Buying Bagpipes / Article
How to buy a set a Bagpipes
Purchasing your first set of bagpipes can be quite a chore. New pipers must rely on the advice of experienced pipers, magazine reviews, advertisements, and sales person's recommendations to selecting a set of bagpipes. Unfortunately, there will be many different opinions. Our goal is to provide some insight on what maker and model you will want to decide on. This is not an endorsement of one particular pipe maker, but an introduction to the varied choices of models available. This article will only focus on buying a new set of bagpipes, and not on purchasing a pre-owned set.
Narrow your choice of pipe makers to at least two to three different manufacturers. Next you need to decide on a particular model and your price range. Factors that will determine these two choices are how much, when and where you will be playing the most. Below we have commented on two types of bagpiping; Band Playing and Solo Playing. If your playing is predominately pipeband setting, a nice sounding set pipes that are easy to set up and maintaing may be perfect for you. If solo playing is important and you may wish to achieve a certain sound to give you the extra edge in a competition.
For general pipe band use, your choice of bagpipes does not need to be the most expensive. Outdoor functions such as marching in parades may expose the instrument to the harsh elements, such as the cold, rain and snow. Before you spend $5,000 on a set of "Chased Silver Bagpipes" for pipeband playing think about how they will be affected by the weather. There are many good pipe makers out there to choose from that will provide you with a nice sounding set of pipes. Please remember that now matter how nice the pipes can sound, improper tuning, reed setup, maintenance and playing will determine how the pipes eventually sound. Low maintenance products such as Gore-Tex bags eliminates the need to season the pipes. Improperly seasoned bags will not be airtight. Plastic chanters will not break as easy as a wood chanter.Plastic drone reeds are great if you are not a type of bagpiper that can practice everyday.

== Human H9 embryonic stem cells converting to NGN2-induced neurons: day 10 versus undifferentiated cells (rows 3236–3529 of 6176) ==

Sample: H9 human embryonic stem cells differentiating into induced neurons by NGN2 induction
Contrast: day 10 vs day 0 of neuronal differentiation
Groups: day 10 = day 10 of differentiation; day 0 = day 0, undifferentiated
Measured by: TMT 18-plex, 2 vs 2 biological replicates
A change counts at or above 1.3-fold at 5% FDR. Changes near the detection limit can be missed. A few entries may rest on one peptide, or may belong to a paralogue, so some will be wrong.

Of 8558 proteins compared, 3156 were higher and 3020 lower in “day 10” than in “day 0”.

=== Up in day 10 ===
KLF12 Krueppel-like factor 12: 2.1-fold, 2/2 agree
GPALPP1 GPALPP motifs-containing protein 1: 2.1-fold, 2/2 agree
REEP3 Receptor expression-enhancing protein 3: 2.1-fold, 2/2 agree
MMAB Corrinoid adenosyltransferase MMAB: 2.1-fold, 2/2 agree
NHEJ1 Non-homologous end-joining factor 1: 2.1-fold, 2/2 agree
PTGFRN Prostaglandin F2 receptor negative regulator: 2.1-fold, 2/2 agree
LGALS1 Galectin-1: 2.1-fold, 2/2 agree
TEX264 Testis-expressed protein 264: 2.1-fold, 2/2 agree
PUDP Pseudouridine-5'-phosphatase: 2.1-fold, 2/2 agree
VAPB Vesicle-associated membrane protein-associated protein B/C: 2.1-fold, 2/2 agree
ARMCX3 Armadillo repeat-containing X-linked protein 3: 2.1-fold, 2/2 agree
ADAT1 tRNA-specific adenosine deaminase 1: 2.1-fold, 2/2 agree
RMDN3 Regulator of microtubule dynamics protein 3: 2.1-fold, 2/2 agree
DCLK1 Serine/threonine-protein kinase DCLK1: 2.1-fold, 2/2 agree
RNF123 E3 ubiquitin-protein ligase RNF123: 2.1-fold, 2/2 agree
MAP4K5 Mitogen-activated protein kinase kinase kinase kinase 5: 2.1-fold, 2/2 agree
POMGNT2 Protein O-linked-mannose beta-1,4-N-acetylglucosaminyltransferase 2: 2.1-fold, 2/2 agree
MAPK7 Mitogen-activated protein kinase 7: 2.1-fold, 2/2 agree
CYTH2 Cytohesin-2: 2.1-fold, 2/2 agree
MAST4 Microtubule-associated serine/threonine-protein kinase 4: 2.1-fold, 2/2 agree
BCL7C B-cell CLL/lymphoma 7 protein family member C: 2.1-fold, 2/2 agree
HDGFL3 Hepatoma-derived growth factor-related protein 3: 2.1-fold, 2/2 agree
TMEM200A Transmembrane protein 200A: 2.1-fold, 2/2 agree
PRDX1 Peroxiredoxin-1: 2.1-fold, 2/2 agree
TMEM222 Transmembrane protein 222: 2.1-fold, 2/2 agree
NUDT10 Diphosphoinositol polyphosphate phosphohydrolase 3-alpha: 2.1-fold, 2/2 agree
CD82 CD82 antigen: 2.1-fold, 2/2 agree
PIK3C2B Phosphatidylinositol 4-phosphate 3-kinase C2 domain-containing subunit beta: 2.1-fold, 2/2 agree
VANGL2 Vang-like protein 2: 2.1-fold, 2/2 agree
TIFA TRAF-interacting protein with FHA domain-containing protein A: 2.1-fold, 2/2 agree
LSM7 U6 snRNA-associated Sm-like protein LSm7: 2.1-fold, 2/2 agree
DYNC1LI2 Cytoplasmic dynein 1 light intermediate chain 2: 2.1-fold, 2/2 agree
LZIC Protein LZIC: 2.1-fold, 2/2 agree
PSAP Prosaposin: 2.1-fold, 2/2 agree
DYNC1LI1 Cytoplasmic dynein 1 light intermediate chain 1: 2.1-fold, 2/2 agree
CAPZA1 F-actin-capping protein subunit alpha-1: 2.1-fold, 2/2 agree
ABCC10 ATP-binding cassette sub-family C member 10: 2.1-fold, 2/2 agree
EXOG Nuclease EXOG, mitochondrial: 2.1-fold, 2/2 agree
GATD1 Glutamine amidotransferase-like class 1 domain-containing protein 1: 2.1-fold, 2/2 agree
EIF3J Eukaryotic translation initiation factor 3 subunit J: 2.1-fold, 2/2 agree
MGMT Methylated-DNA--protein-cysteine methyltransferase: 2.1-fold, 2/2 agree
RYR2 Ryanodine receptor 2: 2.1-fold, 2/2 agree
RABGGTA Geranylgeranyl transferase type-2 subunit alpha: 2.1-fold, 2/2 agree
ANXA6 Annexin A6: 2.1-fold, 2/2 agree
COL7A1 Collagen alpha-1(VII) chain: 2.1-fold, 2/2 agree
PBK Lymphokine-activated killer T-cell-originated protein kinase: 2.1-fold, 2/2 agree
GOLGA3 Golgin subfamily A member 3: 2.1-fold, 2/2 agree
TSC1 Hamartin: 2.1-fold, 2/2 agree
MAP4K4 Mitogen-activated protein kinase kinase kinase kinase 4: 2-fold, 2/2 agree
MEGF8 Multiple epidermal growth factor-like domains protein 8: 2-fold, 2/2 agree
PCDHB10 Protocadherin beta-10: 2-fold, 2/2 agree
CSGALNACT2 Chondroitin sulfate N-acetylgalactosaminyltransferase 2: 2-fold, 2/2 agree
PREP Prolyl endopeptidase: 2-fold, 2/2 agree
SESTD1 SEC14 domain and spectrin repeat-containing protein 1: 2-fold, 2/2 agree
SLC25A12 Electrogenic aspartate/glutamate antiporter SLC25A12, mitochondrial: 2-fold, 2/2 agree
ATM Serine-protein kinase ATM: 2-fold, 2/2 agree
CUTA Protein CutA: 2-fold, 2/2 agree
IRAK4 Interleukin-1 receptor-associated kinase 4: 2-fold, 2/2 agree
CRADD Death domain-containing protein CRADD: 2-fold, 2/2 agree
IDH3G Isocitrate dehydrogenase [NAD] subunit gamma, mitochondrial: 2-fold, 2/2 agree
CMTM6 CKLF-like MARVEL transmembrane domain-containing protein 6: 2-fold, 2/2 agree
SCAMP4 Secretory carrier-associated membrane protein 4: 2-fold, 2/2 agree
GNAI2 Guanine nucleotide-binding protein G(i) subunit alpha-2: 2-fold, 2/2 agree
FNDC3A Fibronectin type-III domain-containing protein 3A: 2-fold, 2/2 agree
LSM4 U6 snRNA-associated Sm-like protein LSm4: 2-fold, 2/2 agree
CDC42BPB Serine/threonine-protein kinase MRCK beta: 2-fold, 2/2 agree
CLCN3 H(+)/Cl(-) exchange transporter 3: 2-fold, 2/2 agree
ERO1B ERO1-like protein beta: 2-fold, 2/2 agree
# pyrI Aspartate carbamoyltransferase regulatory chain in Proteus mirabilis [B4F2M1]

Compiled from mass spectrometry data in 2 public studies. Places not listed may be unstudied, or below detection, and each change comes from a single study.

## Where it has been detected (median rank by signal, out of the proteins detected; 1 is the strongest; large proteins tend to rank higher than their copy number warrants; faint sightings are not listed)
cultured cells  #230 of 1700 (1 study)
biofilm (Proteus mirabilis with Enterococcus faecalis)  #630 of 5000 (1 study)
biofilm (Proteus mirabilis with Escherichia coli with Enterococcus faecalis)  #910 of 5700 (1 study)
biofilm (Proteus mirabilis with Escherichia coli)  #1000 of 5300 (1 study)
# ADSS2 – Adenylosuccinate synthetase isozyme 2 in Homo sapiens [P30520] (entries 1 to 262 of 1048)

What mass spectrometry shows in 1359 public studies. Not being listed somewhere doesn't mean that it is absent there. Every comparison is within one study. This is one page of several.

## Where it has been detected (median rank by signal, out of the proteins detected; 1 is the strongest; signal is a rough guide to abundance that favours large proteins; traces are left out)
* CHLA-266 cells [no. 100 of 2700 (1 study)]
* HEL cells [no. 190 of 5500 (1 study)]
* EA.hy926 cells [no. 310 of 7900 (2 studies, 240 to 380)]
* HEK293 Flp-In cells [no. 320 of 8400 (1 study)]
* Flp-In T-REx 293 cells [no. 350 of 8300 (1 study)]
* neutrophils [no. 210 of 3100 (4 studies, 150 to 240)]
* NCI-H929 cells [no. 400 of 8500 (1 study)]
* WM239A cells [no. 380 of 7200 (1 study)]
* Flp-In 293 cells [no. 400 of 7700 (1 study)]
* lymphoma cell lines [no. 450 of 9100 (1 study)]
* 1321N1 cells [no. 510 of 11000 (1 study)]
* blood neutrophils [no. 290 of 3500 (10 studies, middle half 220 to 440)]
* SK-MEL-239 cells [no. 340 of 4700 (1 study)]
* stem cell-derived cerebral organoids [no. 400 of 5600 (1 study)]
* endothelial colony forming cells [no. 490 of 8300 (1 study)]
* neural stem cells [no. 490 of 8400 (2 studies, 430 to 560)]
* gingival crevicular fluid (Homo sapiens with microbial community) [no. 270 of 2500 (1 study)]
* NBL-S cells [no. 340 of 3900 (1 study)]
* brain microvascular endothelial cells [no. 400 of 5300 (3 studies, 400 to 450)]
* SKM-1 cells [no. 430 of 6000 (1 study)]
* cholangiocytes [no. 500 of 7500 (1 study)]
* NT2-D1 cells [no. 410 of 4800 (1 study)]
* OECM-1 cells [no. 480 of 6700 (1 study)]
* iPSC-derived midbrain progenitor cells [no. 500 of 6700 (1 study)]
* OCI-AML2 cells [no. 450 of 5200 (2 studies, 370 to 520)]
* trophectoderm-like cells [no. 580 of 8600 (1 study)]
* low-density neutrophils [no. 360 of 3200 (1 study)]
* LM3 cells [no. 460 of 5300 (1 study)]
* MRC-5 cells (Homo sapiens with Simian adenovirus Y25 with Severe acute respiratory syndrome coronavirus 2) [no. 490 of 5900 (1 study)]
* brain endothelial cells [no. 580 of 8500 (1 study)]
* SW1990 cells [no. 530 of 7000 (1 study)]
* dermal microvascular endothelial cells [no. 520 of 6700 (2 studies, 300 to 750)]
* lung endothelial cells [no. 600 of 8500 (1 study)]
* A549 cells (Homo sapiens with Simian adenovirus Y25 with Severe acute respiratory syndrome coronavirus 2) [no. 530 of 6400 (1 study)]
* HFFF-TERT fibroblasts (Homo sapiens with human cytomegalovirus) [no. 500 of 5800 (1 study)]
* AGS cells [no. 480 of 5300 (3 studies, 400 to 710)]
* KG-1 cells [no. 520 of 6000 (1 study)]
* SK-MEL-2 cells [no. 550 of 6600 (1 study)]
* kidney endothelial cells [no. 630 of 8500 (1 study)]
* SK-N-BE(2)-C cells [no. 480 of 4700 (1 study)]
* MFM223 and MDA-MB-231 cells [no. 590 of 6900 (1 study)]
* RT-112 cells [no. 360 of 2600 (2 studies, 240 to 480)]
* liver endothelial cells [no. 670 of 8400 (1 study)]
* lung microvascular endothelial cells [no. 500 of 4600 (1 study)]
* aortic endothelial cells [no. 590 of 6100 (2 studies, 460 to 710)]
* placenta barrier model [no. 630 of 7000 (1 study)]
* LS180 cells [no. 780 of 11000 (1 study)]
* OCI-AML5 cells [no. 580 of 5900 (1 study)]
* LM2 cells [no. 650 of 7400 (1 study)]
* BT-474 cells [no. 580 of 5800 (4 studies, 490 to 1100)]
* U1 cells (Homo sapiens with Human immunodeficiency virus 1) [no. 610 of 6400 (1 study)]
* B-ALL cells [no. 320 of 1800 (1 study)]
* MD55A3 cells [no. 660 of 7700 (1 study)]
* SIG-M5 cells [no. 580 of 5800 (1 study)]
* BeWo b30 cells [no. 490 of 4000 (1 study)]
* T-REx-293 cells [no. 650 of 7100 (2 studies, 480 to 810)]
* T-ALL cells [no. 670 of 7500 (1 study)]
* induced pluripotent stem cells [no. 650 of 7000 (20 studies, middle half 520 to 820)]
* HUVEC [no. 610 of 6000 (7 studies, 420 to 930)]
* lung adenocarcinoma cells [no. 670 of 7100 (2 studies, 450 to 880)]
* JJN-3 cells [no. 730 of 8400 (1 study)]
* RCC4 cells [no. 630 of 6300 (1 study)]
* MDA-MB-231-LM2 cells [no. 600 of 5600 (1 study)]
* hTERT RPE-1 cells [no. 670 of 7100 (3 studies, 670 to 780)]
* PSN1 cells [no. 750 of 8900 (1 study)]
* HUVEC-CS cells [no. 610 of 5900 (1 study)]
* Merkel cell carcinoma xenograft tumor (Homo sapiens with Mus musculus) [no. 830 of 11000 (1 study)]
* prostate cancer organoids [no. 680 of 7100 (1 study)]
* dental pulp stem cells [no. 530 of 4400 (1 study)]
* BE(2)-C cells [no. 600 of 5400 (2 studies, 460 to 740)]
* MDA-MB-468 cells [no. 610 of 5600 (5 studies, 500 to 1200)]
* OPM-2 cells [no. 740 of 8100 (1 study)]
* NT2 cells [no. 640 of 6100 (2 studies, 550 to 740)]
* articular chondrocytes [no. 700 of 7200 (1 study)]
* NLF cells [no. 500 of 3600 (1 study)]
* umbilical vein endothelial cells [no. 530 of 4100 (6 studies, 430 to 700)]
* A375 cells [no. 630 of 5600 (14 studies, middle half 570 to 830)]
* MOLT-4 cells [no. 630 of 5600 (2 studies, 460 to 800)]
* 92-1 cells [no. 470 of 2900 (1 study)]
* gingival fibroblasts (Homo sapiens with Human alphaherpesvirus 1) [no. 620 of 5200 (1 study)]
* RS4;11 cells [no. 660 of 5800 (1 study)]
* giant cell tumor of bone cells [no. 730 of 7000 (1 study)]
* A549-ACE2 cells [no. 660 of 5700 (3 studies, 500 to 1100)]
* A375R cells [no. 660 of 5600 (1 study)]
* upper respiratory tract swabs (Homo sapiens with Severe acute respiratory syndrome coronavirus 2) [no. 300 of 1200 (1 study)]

If your competing or playing a great deal of solo jobs, you may desire a certain sound and tone. Ask other competitors, judges, instructors and other respected sources on their personal choice of bagpipes and their reason why they like the sound of one over the other. If you are buying a second set of bagpipes, then your choice may be more demanding on tone, accessories and material used. Items that add to overall sound besides the drones, are wooden pipe chanters, hide (leather/sheepskin) bags, cane reeds. For pure adornment you may want exotic materials, precious metals, engraving, etc..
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